an unspoken law

"Backwoods" by Ivan Shishkin (1832-1898) Russian Landscape Painter
“Backwoods” by Ivan Shishkin

A lady, with whom I was riding in the forest, said to me, that the woods always seemed to her to wait, as if the genii who inhabit them suspended their deeds until the wayfarer has passed onward: a thought which poetry has celebrated in the dance of the fairies, which breaks off on the approach of human feet.
~ Ralph Waldo Emerson
(History)

I have learned through walking with my dogs here that there is an unspoken law. Always send a warning. Never surprise the animal life in the forest. So walking along without the noise of the jeep, it is wise to whistle a little tune and give the creatures some kind of an idea that you are approaching their area. This gives them a chance to adjust and find a place to hide, so they can watch you from their position out of your view. It is wise to follow the rule of the forest.
~ Neil Young
(Waging Heavy Peace)

11 thoughts on “an unspoken law”

    1. Now that we’ve had bears and bobcats reported in Connecticut I hope making noise will keep them well hidden from me, although I enjoy encountering deer and other smaller creatures…

    1. I appreciated the difference in the style of language each man used to convey similar ideas about how to behave in the woods, one very contemporary and the other from the 1800s. 🙂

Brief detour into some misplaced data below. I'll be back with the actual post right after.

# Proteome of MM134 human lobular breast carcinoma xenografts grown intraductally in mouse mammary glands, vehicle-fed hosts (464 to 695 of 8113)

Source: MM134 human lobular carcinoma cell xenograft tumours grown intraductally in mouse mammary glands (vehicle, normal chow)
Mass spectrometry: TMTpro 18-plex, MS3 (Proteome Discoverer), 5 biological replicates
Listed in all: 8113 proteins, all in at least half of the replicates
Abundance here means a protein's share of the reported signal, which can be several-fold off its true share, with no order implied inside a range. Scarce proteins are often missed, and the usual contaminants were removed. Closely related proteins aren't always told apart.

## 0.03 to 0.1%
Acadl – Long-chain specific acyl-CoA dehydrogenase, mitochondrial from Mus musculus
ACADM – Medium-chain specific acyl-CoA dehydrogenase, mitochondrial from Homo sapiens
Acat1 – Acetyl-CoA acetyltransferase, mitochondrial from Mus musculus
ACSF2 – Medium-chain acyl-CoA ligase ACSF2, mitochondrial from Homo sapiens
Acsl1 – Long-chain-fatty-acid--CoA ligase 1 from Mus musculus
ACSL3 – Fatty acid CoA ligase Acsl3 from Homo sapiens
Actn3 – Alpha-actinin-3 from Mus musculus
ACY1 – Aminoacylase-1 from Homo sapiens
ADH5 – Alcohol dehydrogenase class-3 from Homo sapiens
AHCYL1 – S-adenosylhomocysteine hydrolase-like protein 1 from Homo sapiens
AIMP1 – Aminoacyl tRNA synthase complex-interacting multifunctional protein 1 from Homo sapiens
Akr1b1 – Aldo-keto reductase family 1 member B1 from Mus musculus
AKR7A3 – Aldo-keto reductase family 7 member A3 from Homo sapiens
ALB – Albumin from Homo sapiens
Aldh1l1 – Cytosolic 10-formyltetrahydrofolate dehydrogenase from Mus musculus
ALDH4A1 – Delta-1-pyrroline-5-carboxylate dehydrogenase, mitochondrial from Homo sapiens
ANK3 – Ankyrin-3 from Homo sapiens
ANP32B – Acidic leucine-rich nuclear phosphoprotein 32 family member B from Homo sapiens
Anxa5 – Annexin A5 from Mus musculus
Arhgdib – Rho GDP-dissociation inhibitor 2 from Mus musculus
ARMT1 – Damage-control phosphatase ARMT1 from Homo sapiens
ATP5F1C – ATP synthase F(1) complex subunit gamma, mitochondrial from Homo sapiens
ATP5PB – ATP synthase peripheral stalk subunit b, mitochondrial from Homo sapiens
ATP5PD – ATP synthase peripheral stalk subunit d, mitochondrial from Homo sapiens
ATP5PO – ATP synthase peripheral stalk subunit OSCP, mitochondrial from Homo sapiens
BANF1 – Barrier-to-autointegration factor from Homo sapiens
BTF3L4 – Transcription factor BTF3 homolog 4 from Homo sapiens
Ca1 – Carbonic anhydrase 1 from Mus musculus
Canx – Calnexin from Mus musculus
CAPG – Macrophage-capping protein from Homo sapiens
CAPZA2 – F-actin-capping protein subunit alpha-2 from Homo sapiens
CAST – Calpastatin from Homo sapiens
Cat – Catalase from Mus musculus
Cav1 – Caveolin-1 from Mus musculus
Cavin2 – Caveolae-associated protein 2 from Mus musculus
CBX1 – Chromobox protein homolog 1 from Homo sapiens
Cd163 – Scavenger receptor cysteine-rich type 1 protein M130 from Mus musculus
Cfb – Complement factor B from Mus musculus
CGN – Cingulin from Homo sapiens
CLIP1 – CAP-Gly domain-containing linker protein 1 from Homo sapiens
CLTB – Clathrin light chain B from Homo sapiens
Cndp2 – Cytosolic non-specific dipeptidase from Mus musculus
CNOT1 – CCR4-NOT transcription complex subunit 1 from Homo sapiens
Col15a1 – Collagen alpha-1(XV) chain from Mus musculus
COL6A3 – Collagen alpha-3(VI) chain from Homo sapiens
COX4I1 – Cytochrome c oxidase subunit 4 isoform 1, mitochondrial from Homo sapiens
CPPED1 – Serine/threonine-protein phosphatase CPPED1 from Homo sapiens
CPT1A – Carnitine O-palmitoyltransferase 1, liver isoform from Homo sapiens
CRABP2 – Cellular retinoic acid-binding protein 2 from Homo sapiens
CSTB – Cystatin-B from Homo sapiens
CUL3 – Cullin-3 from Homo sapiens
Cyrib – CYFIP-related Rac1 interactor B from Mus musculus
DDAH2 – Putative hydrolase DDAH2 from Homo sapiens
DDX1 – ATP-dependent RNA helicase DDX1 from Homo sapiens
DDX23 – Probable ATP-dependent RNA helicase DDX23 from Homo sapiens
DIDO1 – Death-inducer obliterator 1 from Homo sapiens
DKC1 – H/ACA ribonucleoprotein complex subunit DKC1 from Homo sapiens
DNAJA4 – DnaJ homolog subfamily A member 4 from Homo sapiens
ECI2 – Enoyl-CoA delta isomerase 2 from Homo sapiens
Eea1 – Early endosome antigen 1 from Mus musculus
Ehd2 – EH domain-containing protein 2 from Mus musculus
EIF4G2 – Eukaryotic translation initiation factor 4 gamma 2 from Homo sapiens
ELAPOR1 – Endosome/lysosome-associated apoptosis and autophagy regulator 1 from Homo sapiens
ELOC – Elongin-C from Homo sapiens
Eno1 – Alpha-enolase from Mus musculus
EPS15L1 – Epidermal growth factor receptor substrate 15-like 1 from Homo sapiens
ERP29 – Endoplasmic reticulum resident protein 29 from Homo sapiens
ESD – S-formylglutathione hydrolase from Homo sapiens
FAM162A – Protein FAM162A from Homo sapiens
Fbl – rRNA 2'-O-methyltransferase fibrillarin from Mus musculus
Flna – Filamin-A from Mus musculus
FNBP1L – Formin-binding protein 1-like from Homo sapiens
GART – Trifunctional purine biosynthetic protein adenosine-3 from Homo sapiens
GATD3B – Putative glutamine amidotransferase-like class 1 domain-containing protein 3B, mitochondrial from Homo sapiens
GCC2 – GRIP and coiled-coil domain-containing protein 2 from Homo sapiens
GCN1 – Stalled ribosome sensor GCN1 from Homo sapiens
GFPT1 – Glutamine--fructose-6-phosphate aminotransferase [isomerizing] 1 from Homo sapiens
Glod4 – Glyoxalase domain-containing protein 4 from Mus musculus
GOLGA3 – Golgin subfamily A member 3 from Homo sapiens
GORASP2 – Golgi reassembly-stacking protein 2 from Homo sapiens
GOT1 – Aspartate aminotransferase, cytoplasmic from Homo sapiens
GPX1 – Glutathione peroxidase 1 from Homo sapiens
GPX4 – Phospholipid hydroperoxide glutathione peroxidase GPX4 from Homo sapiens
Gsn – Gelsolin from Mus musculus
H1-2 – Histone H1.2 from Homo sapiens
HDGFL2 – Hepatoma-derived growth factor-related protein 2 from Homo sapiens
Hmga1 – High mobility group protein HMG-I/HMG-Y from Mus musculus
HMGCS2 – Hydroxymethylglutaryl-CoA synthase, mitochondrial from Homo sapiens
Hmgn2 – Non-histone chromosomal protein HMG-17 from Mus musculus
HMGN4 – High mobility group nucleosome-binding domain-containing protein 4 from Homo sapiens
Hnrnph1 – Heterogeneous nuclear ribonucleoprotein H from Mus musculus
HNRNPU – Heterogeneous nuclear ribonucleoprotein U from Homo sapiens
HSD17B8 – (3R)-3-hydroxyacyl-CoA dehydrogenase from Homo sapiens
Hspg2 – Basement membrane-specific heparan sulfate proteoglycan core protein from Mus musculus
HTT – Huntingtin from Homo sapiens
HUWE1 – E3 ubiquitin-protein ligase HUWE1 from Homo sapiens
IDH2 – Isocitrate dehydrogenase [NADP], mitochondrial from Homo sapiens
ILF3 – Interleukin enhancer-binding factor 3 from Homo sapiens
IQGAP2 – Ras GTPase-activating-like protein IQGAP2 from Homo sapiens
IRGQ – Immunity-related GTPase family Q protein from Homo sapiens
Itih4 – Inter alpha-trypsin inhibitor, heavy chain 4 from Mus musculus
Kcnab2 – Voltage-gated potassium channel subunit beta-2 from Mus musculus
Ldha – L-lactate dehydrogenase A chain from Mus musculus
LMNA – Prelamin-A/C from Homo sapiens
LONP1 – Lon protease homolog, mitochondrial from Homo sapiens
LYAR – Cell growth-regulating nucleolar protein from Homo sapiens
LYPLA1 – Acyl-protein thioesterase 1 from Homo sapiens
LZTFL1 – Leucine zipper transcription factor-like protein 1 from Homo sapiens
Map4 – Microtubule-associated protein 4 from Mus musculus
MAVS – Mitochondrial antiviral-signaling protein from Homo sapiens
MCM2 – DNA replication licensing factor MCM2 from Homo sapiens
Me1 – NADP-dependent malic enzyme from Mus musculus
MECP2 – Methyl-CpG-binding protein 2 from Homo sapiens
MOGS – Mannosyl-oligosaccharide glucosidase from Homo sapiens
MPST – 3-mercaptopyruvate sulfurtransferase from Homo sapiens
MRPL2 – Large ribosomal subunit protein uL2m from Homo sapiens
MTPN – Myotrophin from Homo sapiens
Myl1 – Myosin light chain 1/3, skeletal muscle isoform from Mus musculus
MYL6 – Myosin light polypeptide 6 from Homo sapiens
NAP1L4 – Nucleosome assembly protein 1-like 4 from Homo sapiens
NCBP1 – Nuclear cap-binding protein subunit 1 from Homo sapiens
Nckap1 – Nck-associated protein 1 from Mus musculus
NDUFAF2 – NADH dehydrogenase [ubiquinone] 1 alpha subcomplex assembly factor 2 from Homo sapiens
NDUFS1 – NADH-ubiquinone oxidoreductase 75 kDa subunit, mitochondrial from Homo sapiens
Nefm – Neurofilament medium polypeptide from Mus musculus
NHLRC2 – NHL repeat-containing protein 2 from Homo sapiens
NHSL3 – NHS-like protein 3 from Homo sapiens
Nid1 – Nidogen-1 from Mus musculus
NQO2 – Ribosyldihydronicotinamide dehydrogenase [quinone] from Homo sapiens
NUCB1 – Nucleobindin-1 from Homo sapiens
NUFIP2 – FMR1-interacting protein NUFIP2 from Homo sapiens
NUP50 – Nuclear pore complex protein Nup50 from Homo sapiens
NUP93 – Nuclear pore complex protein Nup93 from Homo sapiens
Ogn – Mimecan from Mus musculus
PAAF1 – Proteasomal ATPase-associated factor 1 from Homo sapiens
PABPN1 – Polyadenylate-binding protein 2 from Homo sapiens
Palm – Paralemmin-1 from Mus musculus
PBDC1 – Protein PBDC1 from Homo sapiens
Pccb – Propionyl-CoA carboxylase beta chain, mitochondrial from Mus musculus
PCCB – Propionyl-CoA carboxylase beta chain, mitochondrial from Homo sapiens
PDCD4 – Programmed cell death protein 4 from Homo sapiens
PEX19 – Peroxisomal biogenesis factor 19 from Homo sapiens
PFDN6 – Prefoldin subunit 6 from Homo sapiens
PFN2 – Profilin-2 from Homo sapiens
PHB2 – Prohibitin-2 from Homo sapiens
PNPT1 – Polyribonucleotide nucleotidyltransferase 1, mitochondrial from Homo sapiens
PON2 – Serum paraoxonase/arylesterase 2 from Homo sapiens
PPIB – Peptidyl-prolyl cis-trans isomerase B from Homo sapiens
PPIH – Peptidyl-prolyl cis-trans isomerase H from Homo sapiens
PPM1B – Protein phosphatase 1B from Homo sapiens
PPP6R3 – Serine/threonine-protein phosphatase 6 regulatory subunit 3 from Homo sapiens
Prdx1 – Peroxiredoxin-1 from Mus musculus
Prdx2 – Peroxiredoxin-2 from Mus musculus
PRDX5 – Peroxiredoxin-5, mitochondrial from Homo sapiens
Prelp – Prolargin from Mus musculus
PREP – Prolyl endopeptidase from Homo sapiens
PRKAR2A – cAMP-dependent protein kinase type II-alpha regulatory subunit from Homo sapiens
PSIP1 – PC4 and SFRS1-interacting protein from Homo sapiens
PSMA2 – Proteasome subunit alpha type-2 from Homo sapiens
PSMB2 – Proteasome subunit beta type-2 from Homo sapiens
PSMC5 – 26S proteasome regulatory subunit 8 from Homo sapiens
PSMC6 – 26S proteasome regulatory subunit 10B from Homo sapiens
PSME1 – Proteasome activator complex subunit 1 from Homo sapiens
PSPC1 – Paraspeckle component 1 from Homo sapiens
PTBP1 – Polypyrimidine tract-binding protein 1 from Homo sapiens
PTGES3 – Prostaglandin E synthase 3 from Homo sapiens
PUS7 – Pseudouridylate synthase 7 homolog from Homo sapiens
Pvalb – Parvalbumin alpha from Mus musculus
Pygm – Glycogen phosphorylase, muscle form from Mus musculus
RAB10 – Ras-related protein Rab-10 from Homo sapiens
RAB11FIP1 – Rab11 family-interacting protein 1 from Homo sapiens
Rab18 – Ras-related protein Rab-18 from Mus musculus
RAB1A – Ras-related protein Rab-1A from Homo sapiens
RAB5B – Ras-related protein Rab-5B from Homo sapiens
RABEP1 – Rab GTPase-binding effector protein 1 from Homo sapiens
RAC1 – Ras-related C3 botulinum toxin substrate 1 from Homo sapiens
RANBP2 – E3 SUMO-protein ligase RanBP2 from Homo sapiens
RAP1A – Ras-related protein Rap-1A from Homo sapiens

1. I wonder what happens when you live in the woods. Does the forest eventually cease its pausing and go on with its business? I wonder if it only pauses until it gets used to the energy passing through? Lovely post, Barbara.

    1. Thank you, Kathy. I suspect that the animals do cease to pause and hide when they learn that so-and-so means them no harm. I think of Jane Goodall and her chimps. Even our cats run and hide when a new person comes into their/our home, but come out when they realize they realize they will be safe.

  2. Hi Barbara. The photo reminds me of a brook I played at when I was a child. I put logs across it and then covered them with scavenged moss, to make a kind of green garden. Jane

    1. Sounds like you found a great place to play when you were little, Jane. We had a brook and a swamp in the woods around our house – very fertile grounds for imaginative play. I used to make fairy houses with stones I found, and used tiny hemlock cones for bushes in their gardens. 🙂

    1. I’m so glad you enjoyed the painting, Amy-Lynn. And sorry it has taken me so long to catch up with my responses to comments!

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